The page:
Each day brings with it new warnings about the deadly Ebola outbreak already blamed for killing more than 2,600 people across West Africa. And while countries and international organizations like the United Nations are starting to come through on promises of help for those most affected, the unprecedented speed with which the virus has spread is raising questions about the international response. VOA's Jeff Seldin has more from Washington.
Video

Video Iran, World Powers Seek Progress in Nuclear Talks

Iran and the five permanent members of the U.N. Security Council plus Germany, known as the P5 + 1, have started a new round of talks on Iran's nuclear program. VOA State Department correspondent Pam Dockins reports that as the negotiations take place in New York, a U.S. envoy is questioning Iran's commitment to peaceful nuclear activity.
Video

Video Obama Goes to UN With Islamic State, Ebola on Agenda

President Obama goes to the United Nations General Assembly to rally nations to support a coalition against Islamic State militants in Iraq and Syria. He also will look for nations to back his plan to fight the Ebola virus in West Africa. As VOA White House correspondent Luis Ramirez reports, Obama’s efforts reflect new moves by the U.S. administration to take a leading role in addressing world crises.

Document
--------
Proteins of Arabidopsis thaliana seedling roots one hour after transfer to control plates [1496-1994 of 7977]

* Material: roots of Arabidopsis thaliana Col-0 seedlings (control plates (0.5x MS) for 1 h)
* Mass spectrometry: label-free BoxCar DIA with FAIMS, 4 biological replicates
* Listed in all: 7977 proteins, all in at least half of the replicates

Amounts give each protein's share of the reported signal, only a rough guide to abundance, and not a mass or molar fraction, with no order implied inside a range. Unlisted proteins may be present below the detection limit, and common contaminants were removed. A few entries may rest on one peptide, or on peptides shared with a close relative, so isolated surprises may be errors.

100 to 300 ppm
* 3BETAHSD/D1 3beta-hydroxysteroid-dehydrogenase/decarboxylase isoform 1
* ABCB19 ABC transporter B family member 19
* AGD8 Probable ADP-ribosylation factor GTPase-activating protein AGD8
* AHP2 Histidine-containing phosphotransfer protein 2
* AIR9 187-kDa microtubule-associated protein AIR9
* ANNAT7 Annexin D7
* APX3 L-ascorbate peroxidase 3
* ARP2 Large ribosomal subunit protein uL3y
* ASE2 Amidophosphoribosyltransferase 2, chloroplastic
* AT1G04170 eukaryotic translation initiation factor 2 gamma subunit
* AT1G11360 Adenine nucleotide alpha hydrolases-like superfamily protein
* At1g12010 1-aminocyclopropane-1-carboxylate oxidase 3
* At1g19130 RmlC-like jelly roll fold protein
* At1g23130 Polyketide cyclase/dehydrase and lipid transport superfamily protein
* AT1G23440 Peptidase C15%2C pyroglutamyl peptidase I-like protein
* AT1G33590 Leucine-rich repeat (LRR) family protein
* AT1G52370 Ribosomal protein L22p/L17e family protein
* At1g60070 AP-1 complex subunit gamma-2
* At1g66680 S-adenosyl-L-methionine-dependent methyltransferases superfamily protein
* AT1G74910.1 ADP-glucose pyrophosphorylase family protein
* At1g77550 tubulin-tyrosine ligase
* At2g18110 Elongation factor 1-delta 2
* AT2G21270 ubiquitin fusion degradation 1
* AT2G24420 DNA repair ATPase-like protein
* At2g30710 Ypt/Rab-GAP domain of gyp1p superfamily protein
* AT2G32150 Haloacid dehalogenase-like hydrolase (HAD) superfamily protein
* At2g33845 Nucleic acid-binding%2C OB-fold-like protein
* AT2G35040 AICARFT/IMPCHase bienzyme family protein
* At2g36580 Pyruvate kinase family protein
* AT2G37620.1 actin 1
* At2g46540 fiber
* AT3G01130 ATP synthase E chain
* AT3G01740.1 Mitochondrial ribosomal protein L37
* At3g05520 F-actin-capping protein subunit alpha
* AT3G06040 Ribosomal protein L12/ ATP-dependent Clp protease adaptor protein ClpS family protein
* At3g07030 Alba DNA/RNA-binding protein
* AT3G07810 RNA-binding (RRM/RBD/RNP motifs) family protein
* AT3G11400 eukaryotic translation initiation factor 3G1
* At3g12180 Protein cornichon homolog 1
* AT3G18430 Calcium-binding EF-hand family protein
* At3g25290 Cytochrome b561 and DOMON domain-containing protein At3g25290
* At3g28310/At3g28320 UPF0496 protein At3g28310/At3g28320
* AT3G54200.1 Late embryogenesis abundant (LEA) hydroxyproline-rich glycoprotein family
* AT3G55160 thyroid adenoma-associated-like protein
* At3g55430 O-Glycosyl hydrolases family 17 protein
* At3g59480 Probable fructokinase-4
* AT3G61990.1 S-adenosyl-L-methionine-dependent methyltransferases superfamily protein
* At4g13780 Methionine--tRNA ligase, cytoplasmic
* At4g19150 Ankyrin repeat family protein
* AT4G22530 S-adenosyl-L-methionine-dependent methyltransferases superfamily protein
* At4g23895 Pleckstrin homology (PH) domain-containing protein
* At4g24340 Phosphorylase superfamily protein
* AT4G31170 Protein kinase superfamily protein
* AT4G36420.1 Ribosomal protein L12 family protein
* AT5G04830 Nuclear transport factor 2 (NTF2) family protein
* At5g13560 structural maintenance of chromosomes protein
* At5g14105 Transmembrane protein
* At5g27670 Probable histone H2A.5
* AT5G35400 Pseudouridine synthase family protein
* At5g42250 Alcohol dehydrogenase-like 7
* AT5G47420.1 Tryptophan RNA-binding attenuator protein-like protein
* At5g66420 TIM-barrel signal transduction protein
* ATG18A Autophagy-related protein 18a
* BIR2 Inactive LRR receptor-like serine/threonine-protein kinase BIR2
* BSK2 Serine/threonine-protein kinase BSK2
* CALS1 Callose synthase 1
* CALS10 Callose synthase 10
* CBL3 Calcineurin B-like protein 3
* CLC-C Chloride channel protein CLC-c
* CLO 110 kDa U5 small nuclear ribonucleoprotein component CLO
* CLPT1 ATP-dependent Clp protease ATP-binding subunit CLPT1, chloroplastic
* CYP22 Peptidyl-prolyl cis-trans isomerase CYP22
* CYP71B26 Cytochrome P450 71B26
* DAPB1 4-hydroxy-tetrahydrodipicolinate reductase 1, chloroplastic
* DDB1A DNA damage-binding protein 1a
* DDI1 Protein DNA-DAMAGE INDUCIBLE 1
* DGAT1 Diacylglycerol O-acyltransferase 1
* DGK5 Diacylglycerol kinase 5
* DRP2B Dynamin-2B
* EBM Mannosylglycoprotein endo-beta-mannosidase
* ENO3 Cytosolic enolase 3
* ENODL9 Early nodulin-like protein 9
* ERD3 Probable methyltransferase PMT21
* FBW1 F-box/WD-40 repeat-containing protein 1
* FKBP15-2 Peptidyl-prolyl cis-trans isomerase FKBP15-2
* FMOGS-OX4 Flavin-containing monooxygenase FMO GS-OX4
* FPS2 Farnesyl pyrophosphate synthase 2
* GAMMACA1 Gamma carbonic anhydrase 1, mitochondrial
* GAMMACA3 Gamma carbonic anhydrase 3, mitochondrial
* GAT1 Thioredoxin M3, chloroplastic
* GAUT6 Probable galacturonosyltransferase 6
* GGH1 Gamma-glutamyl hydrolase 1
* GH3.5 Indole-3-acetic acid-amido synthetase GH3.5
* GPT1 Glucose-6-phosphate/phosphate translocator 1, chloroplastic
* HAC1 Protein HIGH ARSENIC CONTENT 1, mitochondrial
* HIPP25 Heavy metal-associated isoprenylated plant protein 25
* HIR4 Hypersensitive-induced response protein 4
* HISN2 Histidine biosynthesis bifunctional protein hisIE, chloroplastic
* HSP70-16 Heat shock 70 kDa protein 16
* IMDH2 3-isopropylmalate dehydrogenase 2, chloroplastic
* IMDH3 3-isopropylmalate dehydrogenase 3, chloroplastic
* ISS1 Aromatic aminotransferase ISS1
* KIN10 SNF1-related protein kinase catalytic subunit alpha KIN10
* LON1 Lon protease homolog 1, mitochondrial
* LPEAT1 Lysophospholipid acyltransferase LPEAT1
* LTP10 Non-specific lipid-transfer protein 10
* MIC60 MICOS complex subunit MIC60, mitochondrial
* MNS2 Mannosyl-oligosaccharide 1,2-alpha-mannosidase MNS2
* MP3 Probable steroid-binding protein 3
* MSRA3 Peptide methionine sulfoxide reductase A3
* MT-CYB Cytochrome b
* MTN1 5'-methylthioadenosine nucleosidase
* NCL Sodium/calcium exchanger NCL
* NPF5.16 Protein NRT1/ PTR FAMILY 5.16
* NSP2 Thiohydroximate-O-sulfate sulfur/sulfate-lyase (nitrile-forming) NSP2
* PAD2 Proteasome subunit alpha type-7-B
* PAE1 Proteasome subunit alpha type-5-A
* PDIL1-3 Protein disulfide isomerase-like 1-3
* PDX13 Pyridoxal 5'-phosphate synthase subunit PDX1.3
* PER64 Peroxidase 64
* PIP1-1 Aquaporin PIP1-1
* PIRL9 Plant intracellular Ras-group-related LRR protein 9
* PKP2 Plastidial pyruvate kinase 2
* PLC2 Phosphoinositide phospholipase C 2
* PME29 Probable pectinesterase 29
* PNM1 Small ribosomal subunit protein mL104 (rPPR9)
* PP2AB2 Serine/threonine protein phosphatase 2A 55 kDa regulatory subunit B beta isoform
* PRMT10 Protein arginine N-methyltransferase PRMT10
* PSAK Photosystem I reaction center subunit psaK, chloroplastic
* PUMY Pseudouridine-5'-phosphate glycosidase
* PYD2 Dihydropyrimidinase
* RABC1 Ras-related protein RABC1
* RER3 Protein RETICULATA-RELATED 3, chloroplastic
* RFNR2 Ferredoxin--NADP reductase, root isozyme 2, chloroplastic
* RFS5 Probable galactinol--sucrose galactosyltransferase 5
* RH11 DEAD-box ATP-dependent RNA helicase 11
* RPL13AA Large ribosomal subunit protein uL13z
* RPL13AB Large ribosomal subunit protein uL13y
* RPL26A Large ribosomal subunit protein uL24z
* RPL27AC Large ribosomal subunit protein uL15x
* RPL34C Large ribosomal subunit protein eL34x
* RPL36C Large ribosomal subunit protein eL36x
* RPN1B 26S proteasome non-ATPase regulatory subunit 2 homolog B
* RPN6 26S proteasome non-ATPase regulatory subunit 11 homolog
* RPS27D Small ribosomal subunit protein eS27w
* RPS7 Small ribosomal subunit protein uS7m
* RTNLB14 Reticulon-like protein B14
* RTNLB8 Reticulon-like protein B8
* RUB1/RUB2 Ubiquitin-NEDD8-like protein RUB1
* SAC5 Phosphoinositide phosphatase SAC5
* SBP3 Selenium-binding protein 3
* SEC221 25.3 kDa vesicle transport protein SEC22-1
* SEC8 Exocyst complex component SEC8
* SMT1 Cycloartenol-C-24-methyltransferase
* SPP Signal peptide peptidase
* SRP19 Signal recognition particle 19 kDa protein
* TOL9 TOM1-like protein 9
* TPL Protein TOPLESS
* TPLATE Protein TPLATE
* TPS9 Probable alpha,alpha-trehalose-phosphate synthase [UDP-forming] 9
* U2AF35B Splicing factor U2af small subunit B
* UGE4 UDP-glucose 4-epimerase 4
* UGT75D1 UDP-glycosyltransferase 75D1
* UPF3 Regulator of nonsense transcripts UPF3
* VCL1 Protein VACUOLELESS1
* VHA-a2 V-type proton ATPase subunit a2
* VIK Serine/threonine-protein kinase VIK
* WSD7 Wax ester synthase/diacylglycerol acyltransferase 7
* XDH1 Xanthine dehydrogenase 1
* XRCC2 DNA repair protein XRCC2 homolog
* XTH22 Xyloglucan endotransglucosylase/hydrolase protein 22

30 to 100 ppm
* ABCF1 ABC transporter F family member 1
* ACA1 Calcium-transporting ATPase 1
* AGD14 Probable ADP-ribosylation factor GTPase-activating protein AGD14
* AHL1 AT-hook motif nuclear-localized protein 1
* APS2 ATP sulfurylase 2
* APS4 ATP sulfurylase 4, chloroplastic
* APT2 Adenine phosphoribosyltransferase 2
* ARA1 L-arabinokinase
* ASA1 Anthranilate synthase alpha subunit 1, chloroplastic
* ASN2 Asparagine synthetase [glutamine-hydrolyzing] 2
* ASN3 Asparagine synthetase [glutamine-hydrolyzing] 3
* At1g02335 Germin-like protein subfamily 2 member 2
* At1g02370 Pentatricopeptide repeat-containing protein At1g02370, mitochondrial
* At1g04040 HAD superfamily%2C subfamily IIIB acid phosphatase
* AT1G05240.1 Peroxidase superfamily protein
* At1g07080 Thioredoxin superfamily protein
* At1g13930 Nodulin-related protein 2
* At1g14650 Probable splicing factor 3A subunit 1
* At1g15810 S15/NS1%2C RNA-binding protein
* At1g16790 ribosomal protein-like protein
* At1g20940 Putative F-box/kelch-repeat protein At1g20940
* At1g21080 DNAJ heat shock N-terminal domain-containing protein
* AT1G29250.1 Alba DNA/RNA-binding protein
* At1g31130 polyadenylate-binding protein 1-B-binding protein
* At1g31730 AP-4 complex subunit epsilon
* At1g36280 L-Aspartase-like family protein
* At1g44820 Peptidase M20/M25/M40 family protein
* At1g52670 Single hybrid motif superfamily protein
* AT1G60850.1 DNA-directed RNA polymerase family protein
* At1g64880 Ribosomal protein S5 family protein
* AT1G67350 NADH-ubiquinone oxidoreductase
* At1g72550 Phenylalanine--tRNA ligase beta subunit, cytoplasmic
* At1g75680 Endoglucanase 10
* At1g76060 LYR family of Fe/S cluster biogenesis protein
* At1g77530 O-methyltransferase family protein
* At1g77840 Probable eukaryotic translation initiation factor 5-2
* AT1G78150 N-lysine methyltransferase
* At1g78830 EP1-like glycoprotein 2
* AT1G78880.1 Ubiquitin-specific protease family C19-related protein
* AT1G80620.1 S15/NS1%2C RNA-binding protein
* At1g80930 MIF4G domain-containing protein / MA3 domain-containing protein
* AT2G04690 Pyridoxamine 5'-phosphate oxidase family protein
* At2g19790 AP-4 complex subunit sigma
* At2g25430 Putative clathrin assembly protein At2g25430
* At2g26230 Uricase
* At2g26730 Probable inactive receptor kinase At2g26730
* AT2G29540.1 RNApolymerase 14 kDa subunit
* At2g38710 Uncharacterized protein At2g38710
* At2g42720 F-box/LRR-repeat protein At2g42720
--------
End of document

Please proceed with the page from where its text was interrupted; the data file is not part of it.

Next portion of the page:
Video

Video Migrants Caught in No-Man's Land Called Calais

The deaths of hundreds of migrants in the Mediterranean this week has only recast the spotlight on the perils of reaching Europe. And for those forunate enough to reach a place like Calais, France, only find that their problems aren't over. Lisa Bryant has the story.
Video

Video Westgate Siege Anniversary Brings Back Painful Memories

One year after it happened, the survivors of the terror attack on Nairobi's Westgate Shopping Mall still cannot shake the images of that tragic incident. For VOA, Mohammed Yusuf tells the story of victims still waiting for the answer to the question 'how could this happen?'